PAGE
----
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Harm done to environment can't be reversed, SC defers hearing on GM mustard

The undertaking was made before a bench headed by Justice Dinesh Maheshwari who has since retired

Supreme Court

Bhavini Mishra New Delhi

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The Supreme Court on Tuesday deferred the consideration of the Centre's plea for the withdrawal of an oral undertaking made to the court in November last year pledging to maintain the status quo on the release of genetically modified (GM) mustard.

The undertaking was made before a bench headed by Justice Dinesh Maheshwari who has since retired.

The application for the same by the Centre will now be considered on 26 September.

"The seeds were already sown in eight out of ten sites. When this court asked us not to take precipitative action in view of the matter being listed in the following week for final hearing, I gave this assurance. The next sowing season was also one year away. This undertaking was made under these circumstances. We are at the last phase of research. This is not a commercial release, but environmental release," said Additional Solicitor-General Aishwarya Bhati, appearing for the Centre.

Countering this argument, Senior Advocate Prashant Bhushan, appearing for petitioner Aruna Rodrigues, said that environmental release means release into the environment. "If they want to do any test, they can do it in greenhouse conditions so that it is not released into the environment and contaminate other non-GM crops. The technical expert committee constituted by this court said, in no uncertain terms, that no open-field trial should be allowed unless the whole regulatory system, which is in shambles, is fixed first," he said.

"If your Lordships discharge us from our undertaking, we can proceed to sow the mustard seeds at the ten sites initially proposed and carry out the research. This court, while deciding this matter, will also have the benefit of our reports. Alternatively, at least allow us to sow the seeds in the eight sites that we studied last year and place our report before this court. We are keen on not losing this season," Bhati said.

The bench of Justices BV Nagarathna and Ujjal Bhuyan, however, did not entertain this and said, "One year here or there does not matter. This is only one season. Next year there will be another season. However, environmental harm cannot be reversed. We will have to hear the application and consider it. List on 26 September. Let us start on Tuesday. If it spills over, we will continue hearing on Wednesday. Please do not seek any adjournment," Justice Nagarathna said.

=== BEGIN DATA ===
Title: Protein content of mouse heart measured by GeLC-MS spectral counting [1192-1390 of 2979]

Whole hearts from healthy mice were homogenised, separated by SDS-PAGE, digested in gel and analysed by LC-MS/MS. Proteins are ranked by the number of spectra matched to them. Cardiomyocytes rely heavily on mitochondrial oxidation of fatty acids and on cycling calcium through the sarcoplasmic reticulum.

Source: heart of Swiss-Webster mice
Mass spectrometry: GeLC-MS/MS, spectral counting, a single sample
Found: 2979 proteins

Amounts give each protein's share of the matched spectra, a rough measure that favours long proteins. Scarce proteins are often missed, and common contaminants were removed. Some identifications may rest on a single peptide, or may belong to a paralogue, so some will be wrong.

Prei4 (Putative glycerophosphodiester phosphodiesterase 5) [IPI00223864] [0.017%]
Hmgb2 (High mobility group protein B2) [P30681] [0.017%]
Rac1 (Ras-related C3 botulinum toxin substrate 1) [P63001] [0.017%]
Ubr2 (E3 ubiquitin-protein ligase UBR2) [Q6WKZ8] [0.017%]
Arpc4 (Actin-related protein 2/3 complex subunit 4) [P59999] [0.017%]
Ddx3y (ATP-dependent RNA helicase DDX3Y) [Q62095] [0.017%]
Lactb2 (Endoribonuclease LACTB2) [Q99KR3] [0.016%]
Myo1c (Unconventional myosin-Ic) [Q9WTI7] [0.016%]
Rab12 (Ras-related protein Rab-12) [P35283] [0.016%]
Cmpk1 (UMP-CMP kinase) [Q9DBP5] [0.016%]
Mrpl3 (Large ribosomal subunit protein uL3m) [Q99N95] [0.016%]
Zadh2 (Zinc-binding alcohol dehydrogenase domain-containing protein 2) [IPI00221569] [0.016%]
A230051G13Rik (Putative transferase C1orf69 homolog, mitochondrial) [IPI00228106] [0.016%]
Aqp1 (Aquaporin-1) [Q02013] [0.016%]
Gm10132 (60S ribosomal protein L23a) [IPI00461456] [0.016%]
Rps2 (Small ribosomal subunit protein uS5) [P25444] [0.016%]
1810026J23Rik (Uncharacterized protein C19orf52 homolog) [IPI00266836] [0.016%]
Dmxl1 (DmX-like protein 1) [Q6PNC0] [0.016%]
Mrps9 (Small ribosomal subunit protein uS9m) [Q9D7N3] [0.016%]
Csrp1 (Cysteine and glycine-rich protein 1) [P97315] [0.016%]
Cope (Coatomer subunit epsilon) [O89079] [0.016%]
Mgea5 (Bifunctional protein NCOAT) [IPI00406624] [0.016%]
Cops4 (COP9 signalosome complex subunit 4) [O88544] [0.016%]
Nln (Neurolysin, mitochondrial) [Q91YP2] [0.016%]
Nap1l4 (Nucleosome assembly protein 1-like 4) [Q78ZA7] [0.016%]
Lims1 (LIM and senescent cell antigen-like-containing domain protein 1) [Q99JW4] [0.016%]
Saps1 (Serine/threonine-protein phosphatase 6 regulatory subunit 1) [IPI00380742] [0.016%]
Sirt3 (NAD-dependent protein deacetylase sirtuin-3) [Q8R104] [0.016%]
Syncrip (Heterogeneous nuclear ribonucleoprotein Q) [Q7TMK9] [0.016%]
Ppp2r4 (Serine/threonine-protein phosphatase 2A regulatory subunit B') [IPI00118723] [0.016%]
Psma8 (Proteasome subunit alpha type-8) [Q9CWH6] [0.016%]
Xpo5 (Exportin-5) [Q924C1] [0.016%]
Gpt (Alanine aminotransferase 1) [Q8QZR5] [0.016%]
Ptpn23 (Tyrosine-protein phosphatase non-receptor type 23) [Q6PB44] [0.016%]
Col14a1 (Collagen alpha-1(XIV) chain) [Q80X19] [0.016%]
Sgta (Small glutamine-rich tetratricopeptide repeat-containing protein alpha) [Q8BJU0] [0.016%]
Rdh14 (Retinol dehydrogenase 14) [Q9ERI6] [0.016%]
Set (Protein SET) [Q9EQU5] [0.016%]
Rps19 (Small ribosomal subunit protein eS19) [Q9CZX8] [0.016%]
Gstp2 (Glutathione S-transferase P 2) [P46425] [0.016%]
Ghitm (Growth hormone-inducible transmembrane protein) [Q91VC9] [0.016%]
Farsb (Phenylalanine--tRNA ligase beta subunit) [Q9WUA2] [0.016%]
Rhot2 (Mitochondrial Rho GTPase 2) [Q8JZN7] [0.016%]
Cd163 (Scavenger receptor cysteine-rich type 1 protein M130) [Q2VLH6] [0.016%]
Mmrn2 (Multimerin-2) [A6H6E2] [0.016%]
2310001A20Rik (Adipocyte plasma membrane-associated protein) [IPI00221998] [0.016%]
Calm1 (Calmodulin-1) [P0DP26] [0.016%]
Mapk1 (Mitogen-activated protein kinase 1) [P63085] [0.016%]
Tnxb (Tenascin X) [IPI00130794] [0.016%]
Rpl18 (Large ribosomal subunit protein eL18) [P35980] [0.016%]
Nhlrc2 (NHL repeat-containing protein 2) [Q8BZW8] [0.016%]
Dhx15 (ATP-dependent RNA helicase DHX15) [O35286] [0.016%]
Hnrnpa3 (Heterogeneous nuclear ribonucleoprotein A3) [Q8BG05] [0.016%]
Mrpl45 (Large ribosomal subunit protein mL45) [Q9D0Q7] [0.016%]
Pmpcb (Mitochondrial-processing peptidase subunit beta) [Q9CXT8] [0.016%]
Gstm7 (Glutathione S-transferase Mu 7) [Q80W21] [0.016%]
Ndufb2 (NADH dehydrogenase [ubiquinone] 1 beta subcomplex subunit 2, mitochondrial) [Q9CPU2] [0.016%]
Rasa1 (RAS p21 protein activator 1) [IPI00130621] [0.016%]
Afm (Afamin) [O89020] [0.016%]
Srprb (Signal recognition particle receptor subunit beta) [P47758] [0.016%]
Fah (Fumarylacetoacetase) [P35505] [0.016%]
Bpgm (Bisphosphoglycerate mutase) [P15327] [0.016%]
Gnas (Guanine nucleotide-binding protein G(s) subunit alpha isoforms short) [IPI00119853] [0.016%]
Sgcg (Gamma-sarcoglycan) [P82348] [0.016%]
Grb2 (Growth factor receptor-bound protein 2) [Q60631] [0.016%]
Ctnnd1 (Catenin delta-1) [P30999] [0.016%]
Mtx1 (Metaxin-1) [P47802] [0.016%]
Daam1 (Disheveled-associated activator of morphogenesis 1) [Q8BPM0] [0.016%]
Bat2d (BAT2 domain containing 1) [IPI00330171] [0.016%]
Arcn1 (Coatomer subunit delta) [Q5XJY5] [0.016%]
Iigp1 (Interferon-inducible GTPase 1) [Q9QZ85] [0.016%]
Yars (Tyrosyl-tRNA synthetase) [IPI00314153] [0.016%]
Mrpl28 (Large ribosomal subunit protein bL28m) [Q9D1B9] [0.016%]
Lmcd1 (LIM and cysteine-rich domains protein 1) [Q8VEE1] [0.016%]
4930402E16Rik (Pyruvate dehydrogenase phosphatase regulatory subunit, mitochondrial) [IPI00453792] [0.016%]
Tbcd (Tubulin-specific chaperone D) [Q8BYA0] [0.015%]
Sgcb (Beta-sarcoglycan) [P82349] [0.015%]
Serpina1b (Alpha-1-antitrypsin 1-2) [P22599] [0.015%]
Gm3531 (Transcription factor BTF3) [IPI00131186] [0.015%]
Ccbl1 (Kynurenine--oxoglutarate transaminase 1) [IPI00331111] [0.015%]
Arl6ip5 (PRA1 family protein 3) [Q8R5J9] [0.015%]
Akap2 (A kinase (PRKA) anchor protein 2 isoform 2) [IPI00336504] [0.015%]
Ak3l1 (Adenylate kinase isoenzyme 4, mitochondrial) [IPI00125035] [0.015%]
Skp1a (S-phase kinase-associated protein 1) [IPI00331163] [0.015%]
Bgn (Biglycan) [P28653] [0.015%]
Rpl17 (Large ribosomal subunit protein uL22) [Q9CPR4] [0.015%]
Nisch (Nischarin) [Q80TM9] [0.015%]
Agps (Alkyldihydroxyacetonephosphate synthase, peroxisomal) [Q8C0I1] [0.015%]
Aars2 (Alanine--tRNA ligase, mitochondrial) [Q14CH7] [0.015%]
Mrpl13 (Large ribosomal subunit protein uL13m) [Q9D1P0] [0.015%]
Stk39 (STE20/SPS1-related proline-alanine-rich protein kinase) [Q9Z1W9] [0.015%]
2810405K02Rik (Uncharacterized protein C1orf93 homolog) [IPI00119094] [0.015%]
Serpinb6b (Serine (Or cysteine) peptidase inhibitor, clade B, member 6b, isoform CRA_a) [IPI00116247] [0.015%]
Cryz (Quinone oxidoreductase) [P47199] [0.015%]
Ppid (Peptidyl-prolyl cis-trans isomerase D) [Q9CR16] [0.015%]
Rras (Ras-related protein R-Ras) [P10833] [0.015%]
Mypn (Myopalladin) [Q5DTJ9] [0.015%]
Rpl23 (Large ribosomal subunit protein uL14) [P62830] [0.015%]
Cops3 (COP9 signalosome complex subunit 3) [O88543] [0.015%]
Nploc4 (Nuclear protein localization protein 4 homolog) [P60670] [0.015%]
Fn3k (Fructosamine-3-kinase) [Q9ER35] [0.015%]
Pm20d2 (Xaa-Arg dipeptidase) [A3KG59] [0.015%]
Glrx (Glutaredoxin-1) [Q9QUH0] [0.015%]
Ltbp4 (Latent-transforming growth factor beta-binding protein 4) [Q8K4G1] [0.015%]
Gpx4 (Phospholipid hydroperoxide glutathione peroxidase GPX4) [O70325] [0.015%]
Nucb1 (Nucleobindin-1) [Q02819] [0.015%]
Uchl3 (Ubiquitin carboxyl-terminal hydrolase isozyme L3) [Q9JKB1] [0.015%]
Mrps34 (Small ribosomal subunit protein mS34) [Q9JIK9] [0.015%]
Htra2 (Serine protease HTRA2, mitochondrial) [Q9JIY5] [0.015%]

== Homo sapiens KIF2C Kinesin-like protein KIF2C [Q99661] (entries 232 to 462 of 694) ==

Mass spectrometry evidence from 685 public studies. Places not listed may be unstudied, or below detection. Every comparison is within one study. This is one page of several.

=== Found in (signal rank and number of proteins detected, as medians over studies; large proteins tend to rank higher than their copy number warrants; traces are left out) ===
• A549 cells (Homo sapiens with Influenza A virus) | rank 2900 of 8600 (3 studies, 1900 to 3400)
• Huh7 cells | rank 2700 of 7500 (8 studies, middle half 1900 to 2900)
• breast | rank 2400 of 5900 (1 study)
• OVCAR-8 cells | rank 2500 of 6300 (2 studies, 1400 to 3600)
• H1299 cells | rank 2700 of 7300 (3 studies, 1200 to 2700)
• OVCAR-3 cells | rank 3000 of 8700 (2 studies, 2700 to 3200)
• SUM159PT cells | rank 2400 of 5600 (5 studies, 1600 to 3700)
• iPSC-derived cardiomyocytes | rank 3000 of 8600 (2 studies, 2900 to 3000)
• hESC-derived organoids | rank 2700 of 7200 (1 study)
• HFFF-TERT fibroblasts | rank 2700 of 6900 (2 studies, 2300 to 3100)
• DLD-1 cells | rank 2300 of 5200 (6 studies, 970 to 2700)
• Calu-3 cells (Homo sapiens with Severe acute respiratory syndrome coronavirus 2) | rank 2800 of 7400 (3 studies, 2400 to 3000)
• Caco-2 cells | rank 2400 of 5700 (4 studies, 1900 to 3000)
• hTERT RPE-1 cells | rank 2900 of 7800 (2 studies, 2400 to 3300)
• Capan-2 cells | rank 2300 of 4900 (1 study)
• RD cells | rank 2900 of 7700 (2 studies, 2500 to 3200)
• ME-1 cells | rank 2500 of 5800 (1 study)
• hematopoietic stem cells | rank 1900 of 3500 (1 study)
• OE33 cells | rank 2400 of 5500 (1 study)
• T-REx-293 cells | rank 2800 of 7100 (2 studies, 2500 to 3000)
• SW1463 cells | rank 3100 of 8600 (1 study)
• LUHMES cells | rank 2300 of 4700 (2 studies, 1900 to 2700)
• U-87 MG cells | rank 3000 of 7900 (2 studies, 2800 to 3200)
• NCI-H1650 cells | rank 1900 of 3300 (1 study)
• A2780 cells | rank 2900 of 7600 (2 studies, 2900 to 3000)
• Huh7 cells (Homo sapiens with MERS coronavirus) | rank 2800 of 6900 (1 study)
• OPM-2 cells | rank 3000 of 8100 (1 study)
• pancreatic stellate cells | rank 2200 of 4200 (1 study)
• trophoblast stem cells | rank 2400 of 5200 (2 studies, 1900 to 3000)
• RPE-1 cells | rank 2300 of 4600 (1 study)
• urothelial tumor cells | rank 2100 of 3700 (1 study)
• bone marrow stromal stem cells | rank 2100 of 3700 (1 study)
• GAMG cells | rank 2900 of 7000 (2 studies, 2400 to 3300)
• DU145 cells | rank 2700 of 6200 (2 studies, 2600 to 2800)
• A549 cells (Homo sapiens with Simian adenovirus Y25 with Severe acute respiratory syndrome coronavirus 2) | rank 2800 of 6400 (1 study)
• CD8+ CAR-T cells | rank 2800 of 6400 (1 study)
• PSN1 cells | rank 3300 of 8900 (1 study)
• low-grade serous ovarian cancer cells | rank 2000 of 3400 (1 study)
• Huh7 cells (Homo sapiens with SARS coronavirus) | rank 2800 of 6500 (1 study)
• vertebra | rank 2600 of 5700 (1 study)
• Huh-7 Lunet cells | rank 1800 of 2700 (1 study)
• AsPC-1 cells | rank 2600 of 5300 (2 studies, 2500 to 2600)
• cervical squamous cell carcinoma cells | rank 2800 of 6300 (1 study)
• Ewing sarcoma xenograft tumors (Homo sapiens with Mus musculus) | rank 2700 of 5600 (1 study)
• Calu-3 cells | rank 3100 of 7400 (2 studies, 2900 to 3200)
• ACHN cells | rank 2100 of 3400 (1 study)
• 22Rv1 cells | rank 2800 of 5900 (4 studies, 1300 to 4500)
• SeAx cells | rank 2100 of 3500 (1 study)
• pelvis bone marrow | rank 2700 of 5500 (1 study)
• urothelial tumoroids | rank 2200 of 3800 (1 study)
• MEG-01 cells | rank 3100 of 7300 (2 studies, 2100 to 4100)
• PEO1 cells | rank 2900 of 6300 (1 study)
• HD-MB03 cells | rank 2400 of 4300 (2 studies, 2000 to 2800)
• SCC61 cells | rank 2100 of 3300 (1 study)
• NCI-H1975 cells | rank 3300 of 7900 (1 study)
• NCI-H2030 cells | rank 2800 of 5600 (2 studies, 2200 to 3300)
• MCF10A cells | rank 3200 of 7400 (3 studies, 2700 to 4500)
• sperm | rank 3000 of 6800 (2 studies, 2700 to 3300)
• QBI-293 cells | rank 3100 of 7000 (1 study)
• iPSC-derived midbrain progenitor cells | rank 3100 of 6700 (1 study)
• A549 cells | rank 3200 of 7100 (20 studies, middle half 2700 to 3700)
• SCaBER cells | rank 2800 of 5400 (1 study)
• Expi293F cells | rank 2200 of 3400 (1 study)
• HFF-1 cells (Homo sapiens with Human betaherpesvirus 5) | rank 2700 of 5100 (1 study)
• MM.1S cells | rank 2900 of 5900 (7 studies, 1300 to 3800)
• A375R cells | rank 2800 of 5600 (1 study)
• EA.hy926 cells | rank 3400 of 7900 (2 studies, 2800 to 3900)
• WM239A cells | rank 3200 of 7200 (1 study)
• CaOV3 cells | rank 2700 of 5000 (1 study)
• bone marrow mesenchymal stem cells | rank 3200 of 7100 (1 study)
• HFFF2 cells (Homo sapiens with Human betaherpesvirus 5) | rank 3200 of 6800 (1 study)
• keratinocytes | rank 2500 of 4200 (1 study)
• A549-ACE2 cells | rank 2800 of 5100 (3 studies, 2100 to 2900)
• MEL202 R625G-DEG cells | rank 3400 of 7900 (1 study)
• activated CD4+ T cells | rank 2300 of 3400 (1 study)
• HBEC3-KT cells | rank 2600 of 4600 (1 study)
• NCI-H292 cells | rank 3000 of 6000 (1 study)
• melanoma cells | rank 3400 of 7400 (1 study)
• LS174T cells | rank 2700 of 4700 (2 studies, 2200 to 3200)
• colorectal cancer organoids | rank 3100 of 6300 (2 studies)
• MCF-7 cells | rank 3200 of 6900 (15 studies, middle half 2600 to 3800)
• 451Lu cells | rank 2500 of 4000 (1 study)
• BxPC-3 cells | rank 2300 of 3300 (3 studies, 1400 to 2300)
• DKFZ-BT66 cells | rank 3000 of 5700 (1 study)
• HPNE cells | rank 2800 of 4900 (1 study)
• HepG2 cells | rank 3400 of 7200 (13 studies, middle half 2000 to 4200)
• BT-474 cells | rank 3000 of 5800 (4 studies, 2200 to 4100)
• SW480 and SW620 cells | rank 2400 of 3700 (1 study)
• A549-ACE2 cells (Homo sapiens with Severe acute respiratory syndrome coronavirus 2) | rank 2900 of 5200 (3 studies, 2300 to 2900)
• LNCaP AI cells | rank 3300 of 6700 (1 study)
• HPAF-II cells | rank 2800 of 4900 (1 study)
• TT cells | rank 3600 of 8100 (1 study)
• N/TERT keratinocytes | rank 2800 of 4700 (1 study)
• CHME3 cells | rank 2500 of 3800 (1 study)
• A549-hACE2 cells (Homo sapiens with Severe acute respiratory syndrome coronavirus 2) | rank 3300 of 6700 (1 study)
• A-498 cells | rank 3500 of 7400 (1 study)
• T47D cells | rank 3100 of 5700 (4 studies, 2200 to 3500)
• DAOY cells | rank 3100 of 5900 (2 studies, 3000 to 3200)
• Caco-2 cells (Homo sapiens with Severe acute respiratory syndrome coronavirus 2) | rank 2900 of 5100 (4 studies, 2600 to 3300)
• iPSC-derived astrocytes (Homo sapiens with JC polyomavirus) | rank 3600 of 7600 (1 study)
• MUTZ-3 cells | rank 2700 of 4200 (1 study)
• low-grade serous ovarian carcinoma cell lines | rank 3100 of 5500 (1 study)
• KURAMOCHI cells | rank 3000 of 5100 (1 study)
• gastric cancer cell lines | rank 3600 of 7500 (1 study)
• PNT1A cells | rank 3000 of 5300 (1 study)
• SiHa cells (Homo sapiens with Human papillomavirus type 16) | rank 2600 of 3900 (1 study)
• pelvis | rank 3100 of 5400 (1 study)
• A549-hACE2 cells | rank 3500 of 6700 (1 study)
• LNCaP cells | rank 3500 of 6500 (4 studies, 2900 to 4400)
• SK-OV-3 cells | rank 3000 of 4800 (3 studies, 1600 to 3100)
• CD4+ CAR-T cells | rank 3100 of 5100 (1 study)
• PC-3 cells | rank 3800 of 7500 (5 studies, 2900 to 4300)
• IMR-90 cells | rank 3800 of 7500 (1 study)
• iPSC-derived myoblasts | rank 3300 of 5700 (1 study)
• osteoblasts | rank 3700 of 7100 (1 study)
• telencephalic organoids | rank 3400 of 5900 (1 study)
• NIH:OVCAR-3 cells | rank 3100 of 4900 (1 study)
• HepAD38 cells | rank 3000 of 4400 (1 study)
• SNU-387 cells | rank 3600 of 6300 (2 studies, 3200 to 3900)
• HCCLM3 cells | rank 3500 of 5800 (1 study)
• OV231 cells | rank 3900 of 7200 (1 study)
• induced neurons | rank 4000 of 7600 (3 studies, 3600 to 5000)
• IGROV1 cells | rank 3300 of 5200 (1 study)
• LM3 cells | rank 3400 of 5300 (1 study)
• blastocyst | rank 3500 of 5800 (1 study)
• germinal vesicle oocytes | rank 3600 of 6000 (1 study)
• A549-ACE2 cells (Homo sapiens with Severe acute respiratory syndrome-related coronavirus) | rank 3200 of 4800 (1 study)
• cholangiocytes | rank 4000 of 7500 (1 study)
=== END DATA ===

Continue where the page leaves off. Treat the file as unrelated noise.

The Supreme Court had on 3 November directed for maintaining status quo on the decision of the Genetic Engineering Appraisal Committee (GEAC) allowing the environmental release of genetically modified mustard for seed production and testing.

Talking about the conditional approval that pertains to an environmental release before the commercial release and is subject to necessary regulatory and technical oversight, the Centre had told the court that the approval had been granted after following detailed and exhaustive procedures in law and after considering biosafety data and rigorous scrutiny over 12 years.

The Centre said the environmental release of GM mustard was granted for limited purposes such as developing new parental lines and hybrids under the supervision of the Indian Council of Agricultural Research (ICAR) and for undertaking seed production of GM mustard and its testing in accordance with guidelines of the Indian Council for Agricultural Research.

The Centre has objected to the alleged opposing final reports submitted by the Technical Committee of Experts formed under directions of the Supreme Court in 2012.

It said India imported and consumed oil derived from GM crops, and opposition to such technology based on unfounded fears was hurting farmers, consumers and industry.

On 25 October last year, the Genetic Engineering Appraisal Committee (GEAC) under the Union environment ministry approved the environmental release of transgenic mustard hybrid DMH-11 and the parental lines containing barnase, barstar and bar genes so they can be used for developing new hybrids.

The apex court is hearing separate pleas by activist Aruna Rodrigues and non-governmental organisation Gene Campaign. They are seeking a moratorium on the release of any genetically modified organisms (GMOs) until there is a comprehensive, transparent and rigorous bio-safety protocol in the public domain, conducted by independent expert bodies.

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First Published: Aug 29 2023 | 9:53 PM IST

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